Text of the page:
ONE Championship new boy Tyler McGuire will make his debut on Friday, 13 July against veteran Luis “Sapo” Santos at ONE: PURSUIT OF POWER in Kuala Lumpur, Malaysia.
The 32-year-old American is determined to make an impact, both inside and outside the cage.
Born and raised in Iowa, USA, McGuire lived with his single mother, who had him when she was 18. She was his first inspiration, as she encouraged him to chase his dreams with gusto.
“She was awesome,” he says. “She is still awesome. She is still a huge support to me.”
In addition to his hard-working mother, McGuire was also inspired by his grandfather, who ran the family farm while also working as a dispatcher.
“He got up every morning at 4am to take care of the farm,” McGuire explains.
“Then he worked eight hours, and he would come home and do the same thing the next day. His work ethic was second to none.”
McGuire took that same work ethic into his sporting career and his career as a serviceman. He is currently a US Air Force Staff Sergeant in the SERE (Survival, Evasion, Resistance and Escape) programme.
The American explains how he discovered martial arts after realising he needed extra motivation to get him through his fitness regime. He has his wife to thank, as she introduced him to her cousin, who worked at the famous Miletich Fighting Systems gym in Bettendorf, Iowa.
“I was working out, but I did not really have a carrot, if you will,” he says.
“I thought, ‘That is something I always wanted to try – just to have one mixed martial arts bout to say that I did it.’”
Three months after starting, he stepped into his first-ever amateur bout and won inside 60 seconds.
“I was like, ‘That is three months of training for one minute of action, so I will do one more and see how it goes.’”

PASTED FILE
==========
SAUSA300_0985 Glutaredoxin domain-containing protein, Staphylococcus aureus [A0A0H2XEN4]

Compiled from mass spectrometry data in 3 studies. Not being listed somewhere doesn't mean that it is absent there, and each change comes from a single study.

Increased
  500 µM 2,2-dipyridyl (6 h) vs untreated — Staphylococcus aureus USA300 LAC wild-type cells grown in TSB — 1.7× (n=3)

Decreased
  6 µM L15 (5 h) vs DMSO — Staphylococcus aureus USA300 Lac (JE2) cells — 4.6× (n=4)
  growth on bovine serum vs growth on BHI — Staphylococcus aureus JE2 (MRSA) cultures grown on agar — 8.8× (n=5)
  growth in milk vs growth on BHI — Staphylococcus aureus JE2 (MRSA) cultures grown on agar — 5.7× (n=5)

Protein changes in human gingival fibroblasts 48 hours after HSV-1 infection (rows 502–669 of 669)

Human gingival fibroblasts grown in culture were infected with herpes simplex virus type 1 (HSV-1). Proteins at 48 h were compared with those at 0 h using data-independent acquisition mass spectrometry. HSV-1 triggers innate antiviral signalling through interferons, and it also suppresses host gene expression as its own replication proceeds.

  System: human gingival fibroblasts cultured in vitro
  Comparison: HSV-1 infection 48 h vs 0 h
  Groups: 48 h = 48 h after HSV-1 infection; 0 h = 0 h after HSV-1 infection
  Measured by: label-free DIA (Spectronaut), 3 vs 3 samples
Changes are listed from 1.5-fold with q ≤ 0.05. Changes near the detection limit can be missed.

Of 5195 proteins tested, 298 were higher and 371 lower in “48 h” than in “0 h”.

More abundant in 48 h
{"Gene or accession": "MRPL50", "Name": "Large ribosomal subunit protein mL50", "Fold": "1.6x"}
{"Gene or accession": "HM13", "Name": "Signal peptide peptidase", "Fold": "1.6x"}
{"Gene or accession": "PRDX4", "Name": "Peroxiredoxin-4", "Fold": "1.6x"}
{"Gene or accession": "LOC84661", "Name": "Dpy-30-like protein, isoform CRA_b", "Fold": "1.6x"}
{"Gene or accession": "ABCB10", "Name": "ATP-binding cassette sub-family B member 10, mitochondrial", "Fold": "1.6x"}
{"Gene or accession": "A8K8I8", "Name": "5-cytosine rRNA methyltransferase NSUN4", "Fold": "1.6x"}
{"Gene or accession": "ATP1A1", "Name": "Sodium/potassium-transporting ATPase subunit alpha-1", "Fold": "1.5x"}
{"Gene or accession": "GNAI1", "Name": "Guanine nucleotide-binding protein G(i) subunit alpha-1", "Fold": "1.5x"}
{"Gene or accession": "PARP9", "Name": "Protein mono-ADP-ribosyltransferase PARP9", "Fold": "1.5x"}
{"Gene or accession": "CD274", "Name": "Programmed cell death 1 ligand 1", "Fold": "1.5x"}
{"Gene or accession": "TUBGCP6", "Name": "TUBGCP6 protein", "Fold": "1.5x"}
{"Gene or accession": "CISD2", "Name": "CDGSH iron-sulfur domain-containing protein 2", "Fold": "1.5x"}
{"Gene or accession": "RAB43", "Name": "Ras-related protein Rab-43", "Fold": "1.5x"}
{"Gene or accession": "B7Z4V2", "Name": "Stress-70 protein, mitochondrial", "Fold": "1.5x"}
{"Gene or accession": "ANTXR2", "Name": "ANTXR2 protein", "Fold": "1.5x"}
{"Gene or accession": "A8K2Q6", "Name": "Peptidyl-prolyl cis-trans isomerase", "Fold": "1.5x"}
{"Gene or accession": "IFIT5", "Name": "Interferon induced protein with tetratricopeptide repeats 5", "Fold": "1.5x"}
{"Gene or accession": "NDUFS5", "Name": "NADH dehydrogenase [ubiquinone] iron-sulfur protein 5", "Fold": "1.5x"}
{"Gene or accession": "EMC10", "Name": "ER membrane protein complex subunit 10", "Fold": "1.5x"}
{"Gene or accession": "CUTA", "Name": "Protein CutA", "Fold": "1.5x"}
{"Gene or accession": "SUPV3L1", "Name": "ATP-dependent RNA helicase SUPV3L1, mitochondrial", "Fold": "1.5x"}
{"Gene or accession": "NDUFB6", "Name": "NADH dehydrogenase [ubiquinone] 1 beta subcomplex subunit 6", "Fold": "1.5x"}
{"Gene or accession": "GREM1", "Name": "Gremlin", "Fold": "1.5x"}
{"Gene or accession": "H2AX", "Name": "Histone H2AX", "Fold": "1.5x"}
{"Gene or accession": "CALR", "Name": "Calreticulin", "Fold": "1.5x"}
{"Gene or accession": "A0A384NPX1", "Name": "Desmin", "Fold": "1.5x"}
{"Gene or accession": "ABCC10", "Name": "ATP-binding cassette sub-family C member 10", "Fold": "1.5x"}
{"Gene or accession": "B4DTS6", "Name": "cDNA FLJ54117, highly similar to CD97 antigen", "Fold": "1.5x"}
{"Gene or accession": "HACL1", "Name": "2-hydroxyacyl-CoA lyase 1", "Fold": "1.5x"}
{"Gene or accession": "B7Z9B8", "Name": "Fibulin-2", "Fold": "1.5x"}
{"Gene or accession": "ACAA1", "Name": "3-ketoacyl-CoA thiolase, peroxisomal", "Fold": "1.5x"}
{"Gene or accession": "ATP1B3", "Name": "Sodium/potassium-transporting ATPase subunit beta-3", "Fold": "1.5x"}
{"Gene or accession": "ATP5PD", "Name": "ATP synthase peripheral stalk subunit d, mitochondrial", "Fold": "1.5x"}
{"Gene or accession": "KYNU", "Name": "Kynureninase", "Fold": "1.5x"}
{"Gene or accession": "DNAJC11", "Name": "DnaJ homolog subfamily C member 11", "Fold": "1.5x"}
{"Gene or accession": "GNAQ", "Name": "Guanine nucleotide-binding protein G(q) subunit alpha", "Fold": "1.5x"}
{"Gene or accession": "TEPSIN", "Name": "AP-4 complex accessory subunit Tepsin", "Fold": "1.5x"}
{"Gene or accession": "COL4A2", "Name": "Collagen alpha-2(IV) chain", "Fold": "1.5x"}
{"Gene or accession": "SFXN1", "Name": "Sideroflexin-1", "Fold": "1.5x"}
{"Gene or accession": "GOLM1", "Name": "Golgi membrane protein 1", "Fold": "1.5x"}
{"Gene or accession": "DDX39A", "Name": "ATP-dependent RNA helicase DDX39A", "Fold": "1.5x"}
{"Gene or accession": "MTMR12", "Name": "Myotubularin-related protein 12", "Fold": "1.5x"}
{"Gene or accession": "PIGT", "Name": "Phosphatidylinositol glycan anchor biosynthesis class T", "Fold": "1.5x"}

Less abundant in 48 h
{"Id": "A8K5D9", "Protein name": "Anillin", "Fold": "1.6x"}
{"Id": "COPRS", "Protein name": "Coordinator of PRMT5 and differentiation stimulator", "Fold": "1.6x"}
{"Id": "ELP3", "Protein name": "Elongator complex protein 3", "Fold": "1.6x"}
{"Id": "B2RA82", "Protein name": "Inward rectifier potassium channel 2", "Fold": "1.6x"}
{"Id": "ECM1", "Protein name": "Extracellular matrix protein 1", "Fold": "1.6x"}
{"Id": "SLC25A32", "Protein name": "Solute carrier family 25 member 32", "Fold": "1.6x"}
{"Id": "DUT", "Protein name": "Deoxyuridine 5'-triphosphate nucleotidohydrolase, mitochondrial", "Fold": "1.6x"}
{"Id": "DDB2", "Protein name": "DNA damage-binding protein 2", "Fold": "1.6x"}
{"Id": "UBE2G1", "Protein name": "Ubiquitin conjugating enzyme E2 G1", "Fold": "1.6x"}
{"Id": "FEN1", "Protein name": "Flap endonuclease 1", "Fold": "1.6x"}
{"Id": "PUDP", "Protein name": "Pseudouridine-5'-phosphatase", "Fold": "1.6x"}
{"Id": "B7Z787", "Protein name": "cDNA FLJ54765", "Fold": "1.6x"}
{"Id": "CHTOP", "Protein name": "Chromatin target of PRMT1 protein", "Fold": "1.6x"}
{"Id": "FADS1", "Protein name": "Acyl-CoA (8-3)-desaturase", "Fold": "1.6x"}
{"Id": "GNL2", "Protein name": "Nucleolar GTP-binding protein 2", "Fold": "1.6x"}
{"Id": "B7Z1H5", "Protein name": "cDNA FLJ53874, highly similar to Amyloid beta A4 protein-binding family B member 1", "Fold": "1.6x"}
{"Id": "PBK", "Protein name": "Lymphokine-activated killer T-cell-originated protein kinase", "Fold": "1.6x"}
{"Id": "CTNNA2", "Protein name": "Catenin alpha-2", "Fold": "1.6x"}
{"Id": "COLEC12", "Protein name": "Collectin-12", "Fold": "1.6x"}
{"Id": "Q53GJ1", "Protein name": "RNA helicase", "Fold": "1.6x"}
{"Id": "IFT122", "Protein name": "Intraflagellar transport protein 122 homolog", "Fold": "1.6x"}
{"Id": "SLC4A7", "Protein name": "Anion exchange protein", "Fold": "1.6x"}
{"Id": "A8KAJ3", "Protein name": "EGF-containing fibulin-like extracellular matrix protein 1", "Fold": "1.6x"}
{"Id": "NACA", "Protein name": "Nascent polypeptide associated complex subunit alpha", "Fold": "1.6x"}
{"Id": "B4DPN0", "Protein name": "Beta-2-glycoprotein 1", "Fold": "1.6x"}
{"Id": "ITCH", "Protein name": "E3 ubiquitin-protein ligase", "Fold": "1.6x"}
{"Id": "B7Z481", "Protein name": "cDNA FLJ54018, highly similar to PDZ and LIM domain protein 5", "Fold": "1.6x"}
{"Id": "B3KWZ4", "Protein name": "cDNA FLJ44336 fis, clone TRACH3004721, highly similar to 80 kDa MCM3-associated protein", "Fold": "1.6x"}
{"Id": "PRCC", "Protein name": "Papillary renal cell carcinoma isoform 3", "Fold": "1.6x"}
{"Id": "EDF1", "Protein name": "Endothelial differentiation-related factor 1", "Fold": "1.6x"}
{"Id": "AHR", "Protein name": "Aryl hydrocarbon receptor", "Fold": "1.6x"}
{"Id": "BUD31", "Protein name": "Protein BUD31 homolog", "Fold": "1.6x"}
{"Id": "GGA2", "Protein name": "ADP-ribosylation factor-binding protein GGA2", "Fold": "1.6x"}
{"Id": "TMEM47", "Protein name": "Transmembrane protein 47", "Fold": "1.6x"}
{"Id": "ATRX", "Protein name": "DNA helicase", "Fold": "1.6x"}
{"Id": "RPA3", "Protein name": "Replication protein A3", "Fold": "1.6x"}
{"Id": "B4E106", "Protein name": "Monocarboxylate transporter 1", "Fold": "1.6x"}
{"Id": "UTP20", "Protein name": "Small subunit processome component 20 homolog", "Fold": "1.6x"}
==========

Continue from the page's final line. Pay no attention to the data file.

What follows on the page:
His second win also only lasted around a minute, too, and it earned him a title shot, which he took on two days’ notice, and also promptly won. Before he knew it, he had amassed a 6-0 amateur record before heading off to join the Air Force.
That saw him arrive in Spokane, Washington, where he hooked up with his current coach, Rick Little at Sik-Jitsu Fighting Systems.
“He told me I was ready to go pro. I did not really believe him, but I did turn pro, and here we are,” he says.
McGuire’s competitive success as an amateur has carried over to his pro career, as he has raced to a 10-0 record, including eight first-round finishes, as he picked up welterweight titles in the Extreme Challenge and Excite Fight promotions.
In addition to his work in the military and his professional martial arts career, McGuire also competes for more than just himself.
He walks to the cage wearing a T-shirt emblazoned with the slogan “Autistic Kids Rock!” as he shows his support for the children he works with in Iowa schools.
“Working with the kids and seeing the impact you could make drove me into that,” he explains. “We are on a platform, so why not use it for good?
“It seems like every single bout I have, a mother, brother, father, cousin, or somebody comes up and tells me how much it means to them to see that there are people out there spreading awareness. That is really important to me. That is what I am trying to do. As a Christian, our job is to do good.”
Now his journey has taken him all the way to ONE, where he has a chance to showcase his martial arts skills – and his cause – on the world stage for an organisation that shares his values.
“I have a lot of respect for what ONE wants to do. I do not feel like I have to be somebody I am not to progress. I just try to be a humble guy that brings his lunch pail to work, and goes to work,” he says.
“ONE was gracious enough to extend me a contract, so I want to put on a show for them.”